Why should I pay Union dues?

Updated: January 11, 2018

If the union cost nothing, it probably would not be worth anything.

In some unions, there are no dues. The employer takes care of running the expenses of the union; sometimes it even supplies recreational facilities. In these unions, the employer also names the Officers and Shop Stewards and settles the grievances. The employer sits on both sides of the bargaining table and the worker is in the middle getting squeezed and has no voice.

In legitimate unions, the workers pay the cost. They know that they will get out of the union what they put in. Union dues pay for a variety of services including: operating a local union, costs associated with bargaining, hiring staff, legal services, sending members and the Executive Board to conferences, strike funds, insurance, education and per capita portions to the coalition. Not all unions in Canada are part of a coalition.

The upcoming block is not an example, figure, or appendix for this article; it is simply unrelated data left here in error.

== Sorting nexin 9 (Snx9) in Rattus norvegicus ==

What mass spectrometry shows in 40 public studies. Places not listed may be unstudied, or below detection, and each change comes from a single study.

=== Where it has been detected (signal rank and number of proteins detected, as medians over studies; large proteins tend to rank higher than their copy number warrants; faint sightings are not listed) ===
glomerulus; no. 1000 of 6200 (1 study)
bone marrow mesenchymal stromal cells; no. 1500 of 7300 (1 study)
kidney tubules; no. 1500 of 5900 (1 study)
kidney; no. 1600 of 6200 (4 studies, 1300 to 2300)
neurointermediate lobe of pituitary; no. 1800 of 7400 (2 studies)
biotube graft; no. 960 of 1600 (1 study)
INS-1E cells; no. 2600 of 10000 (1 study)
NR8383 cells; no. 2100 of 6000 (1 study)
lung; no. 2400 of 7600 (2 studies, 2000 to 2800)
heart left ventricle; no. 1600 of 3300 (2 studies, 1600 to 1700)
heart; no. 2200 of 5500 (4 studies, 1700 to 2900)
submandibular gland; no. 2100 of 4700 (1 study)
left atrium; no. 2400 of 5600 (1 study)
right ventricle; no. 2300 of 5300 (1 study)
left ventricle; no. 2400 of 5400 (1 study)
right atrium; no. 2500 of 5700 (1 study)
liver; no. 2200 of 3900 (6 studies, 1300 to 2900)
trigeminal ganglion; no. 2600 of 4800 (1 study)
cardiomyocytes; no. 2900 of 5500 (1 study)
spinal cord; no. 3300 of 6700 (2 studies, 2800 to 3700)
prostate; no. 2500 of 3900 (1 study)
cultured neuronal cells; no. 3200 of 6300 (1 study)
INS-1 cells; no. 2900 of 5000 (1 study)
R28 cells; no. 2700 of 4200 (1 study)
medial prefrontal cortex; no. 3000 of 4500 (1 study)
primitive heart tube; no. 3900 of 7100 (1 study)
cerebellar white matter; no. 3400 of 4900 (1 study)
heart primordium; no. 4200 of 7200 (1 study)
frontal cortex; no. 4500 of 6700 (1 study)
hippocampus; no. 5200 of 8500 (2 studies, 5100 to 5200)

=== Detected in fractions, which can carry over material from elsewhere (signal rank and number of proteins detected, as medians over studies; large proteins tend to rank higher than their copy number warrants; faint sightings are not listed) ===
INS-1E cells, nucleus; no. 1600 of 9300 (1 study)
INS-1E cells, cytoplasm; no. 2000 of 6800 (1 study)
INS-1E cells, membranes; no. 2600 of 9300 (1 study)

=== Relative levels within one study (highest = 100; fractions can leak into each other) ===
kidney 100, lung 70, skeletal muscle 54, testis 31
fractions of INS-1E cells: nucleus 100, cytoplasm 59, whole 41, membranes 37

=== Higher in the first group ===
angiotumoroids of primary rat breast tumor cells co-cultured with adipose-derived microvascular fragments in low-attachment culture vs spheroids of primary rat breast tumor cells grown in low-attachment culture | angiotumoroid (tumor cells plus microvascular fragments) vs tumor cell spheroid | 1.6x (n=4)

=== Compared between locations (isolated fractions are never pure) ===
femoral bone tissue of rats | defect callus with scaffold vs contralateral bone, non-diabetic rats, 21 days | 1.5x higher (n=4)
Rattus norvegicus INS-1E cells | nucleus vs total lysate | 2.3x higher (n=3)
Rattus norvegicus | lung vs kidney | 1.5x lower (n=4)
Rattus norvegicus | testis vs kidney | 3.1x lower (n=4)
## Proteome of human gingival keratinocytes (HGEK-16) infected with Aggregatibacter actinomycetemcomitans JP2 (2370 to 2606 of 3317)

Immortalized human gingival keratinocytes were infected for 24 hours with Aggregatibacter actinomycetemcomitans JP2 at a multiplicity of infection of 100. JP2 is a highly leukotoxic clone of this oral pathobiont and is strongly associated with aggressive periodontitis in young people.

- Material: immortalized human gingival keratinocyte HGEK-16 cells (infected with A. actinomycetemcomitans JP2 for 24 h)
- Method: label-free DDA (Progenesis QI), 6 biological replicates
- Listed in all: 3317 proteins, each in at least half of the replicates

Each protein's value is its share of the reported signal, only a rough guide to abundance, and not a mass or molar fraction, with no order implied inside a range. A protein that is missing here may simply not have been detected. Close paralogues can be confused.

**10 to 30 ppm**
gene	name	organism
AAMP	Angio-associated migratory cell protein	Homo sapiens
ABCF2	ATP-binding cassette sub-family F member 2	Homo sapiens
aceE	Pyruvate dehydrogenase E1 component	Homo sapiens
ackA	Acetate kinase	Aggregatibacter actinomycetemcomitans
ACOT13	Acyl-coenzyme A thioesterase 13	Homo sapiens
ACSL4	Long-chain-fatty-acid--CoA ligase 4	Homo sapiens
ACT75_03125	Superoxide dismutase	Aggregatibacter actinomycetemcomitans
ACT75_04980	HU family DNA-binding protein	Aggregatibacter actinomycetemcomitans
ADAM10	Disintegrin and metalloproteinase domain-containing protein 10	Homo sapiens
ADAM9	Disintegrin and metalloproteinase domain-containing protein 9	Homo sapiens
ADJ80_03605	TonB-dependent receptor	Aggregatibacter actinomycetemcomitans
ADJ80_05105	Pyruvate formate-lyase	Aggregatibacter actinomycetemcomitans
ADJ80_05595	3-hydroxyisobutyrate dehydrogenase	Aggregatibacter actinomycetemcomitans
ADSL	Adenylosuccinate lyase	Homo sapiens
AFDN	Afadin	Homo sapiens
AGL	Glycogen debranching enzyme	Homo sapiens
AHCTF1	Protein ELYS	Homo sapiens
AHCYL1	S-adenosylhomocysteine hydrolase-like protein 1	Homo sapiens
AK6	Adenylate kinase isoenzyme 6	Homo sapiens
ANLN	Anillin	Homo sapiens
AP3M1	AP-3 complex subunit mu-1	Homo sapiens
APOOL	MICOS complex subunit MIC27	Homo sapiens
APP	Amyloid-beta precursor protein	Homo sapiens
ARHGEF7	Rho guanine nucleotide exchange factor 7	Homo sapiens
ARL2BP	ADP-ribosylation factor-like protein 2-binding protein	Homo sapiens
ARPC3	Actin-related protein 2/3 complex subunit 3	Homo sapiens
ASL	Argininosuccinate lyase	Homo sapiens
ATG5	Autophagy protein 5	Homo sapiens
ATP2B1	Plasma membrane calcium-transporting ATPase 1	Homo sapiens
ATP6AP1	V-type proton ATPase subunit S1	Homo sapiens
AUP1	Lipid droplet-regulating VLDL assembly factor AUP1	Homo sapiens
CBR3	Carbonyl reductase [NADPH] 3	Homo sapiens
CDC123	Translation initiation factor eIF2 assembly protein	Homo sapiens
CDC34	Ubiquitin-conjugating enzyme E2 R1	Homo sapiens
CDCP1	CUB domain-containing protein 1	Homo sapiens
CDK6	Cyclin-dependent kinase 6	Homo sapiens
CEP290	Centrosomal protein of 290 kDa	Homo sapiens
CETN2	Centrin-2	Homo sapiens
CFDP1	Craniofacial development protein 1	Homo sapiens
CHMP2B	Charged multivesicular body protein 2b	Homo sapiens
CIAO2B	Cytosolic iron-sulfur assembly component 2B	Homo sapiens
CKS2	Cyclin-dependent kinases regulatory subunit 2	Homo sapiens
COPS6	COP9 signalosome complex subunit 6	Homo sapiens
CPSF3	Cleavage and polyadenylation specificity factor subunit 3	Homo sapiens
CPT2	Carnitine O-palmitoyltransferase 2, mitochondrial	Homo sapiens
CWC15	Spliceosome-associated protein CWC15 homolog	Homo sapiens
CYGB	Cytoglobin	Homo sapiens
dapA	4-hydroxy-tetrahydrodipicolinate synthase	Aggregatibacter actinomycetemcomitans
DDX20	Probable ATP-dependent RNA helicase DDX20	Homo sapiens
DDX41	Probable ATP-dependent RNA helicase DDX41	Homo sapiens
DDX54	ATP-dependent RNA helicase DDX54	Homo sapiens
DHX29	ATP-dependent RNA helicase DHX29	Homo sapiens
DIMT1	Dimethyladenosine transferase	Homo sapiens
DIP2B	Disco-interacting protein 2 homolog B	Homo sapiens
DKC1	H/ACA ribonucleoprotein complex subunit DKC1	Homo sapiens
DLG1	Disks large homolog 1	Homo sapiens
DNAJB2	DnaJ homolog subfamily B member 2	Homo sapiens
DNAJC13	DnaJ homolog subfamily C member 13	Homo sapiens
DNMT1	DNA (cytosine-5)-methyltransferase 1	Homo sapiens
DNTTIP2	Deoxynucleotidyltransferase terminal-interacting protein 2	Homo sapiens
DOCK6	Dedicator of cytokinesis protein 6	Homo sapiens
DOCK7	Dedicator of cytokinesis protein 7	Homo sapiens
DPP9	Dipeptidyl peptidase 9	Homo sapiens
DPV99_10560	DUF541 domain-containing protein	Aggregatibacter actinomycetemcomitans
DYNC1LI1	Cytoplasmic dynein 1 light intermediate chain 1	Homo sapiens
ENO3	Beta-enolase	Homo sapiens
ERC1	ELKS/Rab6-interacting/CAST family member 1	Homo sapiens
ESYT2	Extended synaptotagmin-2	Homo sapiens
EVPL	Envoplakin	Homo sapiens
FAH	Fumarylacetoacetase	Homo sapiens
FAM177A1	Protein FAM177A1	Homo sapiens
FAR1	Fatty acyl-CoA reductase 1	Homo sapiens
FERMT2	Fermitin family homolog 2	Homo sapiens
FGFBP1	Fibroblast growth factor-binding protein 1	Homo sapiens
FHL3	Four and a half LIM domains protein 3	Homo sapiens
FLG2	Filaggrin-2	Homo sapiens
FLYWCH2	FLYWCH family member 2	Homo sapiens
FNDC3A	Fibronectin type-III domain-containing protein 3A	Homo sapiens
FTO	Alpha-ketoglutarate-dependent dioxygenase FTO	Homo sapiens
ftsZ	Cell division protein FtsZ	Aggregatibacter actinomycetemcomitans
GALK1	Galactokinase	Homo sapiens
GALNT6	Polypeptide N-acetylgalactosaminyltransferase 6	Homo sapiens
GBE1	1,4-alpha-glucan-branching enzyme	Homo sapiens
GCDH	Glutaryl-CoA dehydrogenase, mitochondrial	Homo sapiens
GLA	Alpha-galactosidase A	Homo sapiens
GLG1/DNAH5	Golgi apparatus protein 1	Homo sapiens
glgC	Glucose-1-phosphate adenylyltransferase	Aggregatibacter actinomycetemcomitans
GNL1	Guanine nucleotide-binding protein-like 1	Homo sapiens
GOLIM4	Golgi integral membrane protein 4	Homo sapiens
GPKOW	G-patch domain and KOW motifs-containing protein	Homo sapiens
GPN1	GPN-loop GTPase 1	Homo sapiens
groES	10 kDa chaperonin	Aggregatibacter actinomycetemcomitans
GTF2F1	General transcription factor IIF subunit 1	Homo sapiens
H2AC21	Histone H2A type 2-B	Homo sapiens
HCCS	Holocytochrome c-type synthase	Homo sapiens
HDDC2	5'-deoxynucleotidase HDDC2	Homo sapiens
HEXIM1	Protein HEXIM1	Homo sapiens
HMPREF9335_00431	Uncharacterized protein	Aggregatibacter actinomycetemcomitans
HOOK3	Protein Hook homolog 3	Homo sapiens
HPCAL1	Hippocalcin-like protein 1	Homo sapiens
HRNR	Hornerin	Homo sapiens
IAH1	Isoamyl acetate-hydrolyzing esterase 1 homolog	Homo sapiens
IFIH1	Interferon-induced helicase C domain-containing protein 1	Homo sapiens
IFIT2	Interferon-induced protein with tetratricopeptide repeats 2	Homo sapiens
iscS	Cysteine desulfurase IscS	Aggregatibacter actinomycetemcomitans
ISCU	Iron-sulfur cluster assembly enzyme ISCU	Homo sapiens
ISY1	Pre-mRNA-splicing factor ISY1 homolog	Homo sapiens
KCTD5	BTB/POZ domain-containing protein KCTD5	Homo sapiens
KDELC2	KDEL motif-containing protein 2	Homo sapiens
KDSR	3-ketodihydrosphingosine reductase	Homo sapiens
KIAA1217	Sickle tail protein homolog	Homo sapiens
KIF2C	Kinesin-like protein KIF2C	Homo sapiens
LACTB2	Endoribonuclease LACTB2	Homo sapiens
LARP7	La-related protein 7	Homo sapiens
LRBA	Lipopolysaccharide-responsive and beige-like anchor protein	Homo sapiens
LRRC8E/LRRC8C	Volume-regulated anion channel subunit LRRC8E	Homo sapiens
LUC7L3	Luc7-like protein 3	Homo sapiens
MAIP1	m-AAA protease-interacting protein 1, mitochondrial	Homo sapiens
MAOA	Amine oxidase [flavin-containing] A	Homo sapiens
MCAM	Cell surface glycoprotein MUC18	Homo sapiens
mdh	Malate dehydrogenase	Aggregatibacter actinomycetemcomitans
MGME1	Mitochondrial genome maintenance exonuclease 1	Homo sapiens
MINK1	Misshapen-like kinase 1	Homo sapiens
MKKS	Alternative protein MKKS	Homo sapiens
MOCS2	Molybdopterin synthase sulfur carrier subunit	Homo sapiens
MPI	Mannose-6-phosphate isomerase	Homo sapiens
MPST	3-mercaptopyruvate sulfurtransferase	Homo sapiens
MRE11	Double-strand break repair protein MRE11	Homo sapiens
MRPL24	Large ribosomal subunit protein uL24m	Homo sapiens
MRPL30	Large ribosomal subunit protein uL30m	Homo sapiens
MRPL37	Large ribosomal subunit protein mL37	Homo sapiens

About one-third of all Canadian workers are represented by unions. There are literally millions of people without protection and employers are able to use these workers to under cut hard-won and decent contracts. How much we get in wages and benefits depends on how strongly we are organized.

Bi-weekly CSU 52 dues are calculated as follows:

3/4th of 1% (or 0.0075) multiplied by your gross bi-weekly salary + $8.00 flat fee

Any member earning a gross bi-weekly salary less than $250 shall pay a maximum of $2.30 in union dues during that pay period.

Dues are not paid on any overtime worked.